"Exactly. You don't think...I'm in charge here. This little business of naval design is something anyone with my incredible breadth of experience in matters naval can do. Observe..." Pulls out sketches.

"My wife's handiwork as to the artist but my own designs..."

"But sir? This sort of vessel could never be seaworthy. And as for the guns...One broadside and the ship would turn turtle."

"Nonsense, Deane. I've ordered fifty and they shall be afloat in six months."

Terry Foreman   Link to this

“the best way to have it well done, were to have the whole trust in one, as myself, […] and me to be accountable for the whole, and that would do it”

I gather certain paperwork sent to the Navy Office has not been dealt with due to a paper-routing problem and a disinclination of most of Pepys's fellow-officers to admit it falls within their bailiwick.

Methinks Pepys, longtime clerk -- more paperwork-friendly than the tars et al. with whom he works--, is simply musing on how much better things could be if he were the office-manager there.

Rex Gordon   Link to this

London's apprentices were notorious mischief-makers.

From "London: The Biography" by Peter Ackroyd:

The most striking example (of the energy and restlessness of urban life) comes from within the turbulent body of the apprentices, a peculiarly London phenomenon of young men who were bound by strict articles of agreement and yet managed to retain a high-spiritedness and almost feverish buoyancy which spilled over into the streets. They "wold ether bee at the taverne, filling their heads with wine, or at the Dagger in Cheapside cramming their bellies with minced pyes; but above al other times it was their common costome, as London prentises use, to follow their maisters upon Sundays to the Church dore and then to leave them, and hie unto the taverne." There are reports of various fights and "affrays," the common victims being foreigners, "night-walkers," or the servants of noblemen who were considered to take on the airs of their superiors. A declaration, in 1576, warned apprentices not to "misuse, molest, or evil treat any servant, page, or lackey of any nobleman, gentleman, or other going in the streets." There were often disturbances after football matches and three young men were put in the local prison for "outrageously and riotously behaving themselves at a football play in Cheapside." But drunken high spirits could turn into something more violent and threatening. Apprentices as well as artisans and children took part in the "evil May-day" riots of 1517, in which the houses of foreigners were ransacked. In the last decade of the sixteenth century there were still more outbreaks of riot and disorder but, unlike other continental cities, London never became unstable or ungovernable.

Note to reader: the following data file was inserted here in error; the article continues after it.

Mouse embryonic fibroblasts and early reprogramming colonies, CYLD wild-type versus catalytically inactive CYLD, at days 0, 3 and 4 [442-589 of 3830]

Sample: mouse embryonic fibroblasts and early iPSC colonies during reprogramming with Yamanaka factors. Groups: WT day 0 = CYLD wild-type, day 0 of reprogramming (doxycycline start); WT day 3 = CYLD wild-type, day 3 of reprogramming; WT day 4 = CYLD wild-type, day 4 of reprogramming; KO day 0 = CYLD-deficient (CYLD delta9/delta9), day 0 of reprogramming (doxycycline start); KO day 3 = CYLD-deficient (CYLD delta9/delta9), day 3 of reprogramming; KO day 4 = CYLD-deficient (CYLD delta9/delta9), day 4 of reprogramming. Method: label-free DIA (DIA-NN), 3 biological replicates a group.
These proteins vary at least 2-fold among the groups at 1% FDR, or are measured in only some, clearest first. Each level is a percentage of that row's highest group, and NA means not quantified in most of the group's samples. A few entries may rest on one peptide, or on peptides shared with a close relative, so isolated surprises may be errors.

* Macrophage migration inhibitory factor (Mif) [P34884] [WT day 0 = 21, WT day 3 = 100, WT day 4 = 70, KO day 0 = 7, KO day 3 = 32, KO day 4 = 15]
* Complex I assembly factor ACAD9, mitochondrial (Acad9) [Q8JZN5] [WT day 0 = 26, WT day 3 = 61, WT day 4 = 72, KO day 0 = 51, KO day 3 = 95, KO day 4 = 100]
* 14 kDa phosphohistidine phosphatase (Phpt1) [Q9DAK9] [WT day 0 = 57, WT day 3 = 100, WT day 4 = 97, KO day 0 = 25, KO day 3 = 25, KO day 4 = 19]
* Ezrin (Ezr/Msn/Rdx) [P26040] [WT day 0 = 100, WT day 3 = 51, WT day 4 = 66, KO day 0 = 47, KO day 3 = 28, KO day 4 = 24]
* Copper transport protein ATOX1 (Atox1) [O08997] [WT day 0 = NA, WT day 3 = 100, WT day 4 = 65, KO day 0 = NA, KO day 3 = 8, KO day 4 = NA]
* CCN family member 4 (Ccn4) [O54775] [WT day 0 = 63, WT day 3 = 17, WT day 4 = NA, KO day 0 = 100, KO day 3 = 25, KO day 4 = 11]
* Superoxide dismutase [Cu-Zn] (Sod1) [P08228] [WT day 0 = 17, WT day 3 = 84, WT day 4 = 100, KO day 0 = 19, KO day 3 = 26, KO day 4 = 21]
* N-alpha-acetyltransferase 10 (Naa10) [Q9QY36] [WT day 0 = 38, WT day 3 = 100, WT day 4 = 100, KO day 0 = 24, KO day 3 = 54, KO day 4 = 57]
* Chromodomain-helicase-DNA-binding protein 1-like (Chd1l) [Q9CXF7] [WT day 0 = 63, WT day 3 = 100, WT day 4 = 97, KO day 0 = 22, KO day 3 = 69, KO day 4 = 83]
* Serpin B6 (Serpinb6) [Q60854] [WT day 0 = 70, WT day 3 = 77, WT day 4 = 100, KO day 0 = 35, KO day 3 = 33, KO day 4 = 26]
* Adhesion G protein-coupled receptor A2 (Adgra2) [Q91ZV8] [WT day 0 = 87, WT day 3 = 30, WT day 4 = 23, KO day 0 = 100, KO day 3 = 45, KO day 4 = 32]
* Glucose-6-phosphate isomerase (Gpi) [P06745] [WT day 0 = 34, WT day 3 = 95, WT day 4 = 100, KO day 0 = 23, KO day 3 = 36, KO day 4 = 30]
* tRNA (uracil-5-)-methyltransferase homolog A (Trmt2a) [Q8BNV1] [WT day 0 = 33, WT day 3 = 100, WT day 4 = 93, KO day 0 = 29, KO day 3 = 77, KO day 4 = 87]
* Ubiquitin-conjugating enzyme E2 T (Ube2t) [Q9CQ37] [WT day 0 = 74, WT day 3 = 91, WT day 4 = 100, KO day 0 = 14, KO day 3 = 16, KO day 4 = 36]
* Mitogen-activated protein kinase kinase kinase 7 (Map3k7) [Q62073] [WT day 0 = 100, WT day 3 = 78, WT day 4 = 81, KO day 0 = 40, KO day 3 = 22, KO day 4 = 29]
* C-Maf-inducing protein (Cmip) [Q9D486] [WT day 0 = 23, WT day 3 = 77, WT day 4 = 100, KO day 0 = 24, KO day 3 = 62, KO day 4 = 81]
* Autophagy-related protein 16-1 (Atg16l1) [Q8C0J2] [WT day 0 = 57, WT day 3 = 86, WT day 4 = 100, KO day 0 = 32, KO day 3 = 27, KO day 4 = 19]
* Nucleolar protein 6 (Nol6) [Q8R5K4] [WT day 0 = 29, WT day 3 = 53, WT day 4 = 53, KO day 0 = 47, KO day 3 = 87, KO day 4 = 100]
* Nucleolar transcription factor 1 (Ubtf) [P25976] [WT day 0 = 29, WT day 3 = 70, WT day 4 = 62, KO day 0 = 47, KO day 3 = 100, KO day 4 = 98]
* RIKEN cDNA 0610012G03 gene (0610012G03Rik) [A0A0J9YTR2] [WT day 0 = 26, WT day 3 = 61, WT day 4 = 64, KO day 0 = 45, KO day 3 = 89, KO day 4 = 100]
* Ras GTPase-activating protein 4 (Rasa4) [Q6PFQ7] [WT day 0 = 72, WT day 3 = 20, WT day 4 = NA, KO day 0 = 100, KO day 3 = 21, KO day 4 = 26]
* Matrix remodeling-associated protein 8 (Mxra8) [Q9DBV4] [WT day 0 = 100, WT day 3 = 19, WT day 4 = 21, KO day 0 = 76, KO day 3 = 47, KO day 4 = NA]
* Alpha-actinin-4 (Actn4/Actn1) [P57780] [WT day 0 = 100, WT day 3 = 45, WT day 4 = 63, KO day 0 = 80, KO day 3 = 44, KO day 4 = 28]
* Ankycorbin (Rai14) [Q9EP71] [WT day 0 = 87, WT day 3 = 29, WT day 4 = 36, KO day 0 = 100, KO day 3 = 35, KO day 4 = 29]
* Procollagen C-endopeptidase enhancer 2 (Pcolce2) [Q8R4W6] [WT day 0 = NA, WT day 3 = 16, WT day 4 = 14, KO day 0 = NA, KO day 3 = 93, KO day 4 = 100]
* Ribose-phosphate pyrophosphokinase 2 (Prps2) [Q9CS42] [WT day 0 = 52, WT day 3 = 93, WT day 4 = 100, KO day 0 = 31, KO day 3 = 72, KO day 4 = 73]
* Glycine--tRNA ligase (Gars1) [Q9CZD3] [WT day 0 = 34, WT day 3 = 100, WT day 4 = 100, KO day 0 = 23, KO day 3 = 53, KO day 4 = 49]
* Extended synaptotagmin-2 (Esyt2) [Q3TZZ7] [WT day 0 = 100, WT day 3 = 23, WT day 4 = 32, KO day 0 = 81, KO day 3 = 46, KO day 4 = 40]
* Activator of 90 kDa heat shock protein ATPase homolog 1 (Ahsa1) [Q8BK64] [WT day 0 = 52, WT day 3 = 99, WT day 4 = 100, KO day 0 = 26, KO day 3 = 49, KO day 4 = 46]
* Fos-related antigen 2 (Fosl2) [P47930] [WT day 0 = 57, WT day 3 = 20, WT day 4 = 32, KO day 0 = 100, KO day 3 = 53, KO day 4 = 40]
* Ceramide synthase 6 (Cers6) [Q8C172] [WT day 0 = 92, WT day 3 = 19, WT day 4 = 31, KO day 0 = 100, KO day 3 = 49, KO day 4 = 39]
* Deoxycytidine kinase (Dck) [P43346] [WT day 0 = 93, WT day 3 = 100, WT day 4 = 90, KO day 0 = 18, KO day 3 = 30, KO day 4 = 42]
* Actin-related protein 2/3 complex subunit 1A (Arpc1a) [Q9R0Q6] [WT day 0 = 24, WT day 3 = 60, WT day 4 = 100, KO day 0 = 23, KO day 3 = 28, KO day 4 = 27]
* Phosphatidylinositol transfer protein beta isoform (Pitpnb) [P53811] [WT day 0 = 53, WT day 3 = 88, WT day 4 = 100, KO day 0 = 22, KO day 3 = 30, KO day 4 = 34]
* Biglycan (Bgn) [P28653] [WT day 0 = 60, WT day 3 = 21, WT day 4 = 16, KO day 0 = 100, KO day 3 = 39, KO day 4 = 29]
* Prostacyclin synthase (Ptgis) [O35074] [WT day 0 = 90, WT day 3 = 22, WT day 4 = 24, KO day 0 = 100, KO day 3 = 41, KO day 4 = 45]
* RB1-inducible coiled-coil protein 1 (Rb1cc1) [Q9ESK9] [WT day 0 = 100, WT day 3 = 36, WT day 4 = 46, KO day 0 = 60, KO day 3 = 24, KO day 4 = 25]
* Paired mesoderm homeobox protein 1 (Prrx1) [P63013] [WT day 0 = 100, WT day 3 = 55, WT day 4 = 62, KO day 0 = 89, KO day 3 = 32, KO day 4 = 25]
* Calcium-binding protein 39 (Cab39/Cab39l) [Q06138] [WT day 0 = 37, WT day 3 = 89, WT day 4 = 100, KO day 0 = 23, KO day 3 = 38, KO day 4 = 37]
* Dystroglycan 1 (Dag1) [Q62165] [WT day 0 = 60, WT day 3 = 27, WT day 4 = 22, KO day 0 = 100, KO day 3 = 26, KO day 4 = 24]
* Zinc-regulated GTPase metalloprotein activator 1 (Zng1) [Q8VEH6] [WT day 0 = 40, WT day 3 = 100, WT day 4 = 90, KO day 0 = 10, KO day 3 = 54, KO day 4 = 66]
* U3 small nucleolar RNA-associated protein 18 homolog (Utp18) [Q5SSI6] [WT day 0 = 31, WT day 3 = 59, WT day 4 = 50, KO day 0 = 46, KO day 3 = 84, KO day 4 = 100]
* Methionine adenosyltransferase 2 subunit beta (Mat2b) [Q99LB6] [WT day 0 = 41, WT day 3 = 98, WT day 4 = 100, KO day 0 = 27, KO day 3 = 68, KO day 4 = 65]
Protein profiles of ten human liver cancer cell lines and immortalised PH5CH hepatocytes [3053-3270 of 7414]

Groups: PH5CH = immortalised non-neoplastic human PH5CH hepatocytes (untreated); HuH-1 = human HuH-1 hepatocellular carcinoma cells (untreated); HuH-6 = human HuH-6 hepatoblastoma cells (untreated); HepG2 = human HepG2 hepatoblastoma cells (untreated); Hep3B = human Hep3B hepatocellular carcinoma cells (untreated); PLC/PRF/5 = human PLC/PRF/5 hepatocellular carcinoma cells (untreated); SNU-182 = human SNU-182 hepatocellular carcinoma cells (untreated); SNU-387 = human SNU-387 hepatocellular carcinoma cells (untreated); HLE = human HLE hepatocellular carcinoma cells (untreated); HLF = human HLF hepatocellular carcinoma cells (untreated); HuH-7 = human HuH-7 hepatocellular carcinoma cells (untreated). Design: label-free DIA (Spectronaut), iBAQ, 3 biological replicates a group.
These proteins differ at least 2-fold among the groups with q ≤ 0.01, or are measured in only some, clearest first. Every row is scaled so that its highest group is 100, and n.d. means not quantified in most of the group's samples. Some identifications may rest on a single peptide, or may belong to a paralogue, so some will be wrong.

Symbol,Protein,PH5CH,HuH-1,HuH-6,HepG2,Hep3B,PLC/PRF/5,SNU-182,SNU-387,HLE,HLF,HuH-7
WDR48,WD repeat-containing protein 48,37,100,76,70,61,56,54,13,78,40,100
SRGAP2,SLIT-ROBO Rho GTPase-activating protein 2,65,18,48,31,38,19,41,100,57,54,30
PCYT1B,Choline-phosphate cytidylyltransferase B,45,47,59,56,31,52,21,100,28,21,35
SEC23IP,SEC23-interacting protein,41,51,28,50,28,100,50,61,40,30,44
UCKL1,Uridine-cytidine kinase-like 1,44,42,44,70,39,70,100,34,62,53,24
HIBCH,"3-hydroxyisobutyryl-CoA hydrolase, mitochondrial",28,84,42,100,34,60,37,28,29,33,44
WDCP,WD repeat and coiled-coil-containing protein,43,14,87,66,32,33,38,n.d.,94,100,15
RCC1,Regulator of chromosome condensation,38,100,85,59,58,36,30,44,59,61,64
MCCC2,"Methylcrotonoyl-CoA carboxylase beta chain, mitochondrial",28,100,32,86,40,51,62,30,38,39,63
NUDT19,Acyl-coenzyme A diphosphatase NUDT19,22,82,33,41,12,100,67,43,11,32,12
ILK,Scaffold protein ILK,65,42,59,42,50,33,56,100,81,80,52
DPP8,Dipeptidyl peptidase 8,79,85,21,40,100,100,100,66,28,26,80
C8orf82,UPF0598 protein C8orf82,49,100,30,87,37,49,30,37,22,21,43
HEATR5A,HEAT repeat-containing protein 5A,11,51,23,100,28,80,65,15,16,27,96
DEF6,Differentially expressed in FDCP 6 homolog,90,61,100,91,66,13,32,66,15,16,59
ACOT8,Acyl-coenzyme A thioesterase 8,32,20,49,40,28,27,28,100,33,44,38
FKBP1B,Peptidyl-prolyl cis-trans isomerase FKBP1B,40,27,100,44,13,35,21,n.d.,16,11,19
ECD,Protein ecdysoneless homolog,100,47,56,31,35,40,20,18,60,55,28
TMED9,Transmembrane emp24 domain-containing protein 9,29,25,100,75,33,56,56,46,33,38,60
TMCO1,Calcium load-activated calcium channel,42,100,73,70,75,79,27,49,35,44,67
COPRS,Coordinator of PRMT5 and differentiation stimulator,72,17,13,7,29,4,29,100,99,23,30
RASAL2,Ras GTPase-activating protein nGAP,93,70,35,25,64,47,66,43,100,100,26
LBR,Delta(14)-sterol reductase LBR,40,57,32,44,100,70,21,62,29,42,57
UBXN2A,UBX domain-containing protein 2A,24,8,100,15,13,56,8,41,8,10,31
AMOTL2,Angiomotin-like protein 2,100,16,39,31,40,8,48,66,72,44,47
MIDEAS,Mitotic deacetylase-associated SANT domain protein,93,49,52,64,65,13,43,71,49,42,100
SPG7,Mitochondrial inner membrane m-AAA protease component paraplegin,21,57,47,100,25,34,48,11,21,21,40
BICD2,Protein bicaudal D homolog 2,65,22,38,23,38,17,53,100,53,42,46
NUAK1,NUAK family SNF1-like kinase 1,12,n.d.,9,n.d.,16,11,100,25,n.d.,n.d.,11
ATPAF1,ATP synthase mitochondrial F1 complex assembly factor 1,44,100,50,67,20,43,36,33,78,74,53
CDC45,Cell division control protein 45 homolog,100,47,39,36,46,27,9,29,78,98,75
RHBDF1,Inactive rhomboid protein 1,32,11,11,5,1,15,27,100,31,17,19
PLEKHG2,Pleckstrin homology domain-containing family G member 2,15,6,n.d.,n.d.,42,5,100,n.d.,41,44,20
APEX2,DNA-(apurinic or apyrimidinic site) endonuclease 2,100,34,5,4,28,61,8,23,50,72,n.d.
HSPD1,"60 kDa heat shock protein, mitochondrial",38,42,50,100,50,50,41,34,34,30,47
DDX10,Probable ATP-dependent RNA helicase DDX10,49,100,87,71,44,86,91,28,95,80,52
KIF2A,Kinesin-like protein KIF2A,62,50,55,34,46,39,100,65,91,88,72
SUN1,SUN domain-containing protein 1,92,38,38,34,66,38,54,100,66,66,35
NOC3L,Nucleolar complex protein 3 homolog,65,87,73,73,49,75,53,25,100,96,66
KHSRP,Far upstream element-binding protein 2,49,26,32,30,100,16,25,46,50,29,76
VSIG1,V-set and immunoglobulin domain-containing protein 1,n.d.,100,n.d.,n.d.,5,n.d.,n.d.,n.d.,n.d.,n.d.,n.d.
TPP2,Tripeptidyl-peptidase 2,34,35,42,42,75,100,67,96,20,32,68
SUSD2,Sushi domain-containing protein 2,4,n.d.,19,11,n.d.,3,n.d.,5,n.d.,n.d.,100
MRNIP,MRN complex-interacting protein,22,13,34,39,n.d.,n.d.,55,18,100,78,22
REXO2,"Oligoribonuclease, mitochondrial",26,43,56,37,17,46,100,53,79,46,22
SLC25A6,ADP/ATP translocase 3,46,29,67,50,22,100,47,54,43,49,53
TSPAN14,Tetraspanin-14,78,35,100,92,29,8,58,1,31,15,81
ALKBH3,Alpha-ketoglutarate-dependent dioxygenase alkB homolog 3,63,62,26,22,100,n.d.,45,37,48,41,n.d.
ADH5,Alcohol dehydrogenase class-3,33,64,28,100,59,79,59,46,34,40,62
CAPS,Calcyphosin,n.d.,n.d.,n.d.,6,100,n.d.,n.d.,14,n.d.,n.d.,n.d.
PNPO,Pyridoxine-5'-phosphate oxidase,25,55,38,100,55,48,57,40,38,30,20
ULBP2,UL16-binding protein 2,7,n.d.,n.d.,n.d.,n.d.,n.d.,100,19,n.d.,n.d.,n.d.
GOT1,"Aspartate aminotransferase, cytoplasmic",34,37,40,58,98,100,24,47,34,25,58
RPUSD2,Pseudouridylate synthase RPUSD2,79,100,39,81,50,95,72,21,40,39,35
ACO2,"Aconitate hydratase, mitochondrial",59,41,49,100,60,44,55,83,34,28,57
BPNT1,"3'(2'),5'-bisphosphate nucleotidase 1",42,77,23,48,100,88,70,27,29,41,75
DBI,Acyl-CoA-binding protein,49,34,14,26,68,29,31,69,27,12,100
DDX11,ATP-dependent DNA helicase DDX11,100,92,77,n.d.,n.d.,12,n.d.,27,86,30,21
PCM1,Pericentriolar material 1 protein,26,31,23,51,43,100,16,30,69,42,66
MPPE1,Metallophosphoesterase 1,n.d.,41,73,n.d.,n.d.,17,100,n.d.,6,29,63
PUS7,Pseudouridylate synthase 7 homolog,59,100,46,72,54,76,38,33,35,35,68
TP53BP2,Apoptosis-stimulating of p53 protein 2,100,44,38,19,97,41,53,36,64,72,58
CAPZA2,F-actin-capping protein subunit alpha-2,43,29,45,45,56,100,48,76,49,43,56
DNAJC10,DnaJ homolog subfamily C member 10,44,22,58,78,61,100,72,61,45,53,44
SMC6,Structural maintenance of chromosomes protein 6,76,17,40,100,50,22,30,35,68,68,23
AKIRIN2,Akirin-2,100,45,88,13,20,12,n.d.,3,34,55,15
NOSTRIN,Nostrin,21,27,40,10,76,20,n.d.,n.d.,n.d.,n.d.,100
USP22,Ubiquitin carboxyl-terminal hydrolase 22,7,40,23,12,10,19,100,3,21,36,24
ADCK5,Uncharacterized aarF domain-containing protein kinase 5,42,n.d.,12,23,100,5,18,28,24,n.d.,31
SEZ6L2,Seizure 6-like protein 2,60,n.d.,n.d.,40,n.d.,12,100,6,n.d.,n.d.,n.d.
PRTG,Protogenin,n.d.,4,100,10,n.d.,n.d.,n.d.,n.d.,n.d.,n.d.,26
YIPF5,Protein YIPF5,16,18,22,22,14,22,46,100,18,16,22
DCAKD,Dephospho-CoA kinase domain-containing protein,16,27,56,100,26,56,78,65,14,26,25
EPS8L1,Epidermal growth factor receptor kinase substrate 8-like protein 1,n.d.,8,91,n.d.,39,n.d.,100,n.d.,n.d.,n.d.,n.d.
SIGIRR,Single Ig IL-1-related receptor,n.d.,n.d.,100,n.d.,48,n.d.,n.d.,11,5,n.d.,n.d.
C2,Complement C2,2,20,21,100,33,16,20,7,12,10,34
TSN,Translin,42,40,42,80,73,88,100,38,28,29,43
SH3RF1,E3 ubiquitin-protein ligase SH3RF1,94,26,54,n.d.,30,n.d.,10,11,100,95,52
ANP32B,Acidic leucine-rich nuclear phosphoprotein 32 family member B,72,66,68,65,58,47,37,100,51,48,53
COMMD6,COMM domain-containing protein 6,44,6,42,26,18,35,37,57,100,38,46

(By Sam's time) The image of the unruly young apprentice was a potent one, and as a result the civic authorities drew up tightly regulated and organised statutes of labour and discipline. Nothing could be allowed to disrupt commercial harmony. ... Apprentices were forbidden to muster in the streets, drink in the taverns, or wear striking apparel; they were, in addition, allowed only "closely cropped hair."

Alan Kerr   Link to this

three young men were put in the local prison for “outrageously and riotously behaving themselves at a football play in Cheapside.”

Plus ça change...

Bryan M   Link to this

““It is to be observed,” says “The London Gazette,” “to the just vindication of the City, that none of the persons apprehended upon the said tumult were found to be apprentices,..."

Tim Harris (The Bawdy House Riots of 1668, The Historical Journal (1986), 29: 537-556) argues that the size and duration of the riots suggest that they were a political protest motivated by grievances against the policy of religious persectution and against the Court. That fifteen of the ringleaders were charged with high treason suggests that the government also believed the event had a political dimension.

However, the riots were probably not the work of discontented supporter of the "late Rebellion". Harris concludes:
"Although it is impossible to disprove the theory that the riots had been instigated by republican agitators, the government itself seems to have found no firm evidence of this. On the other hand, we do know that the sort of people who were arrested were those very types whom we might expect to have most resented the decision to reimpose the laws against nonconformists, and there is no strong reason to doubt that the riots were a spontaneous (in the sense of self-organized) protest of lower status groups with specific politico-religious grievances."

As to whether "lower status groups with specific politico-religious grievances" constitute "rentamob", I'll follow language hat's advice and leave my present day political biases on my side of the keyboard.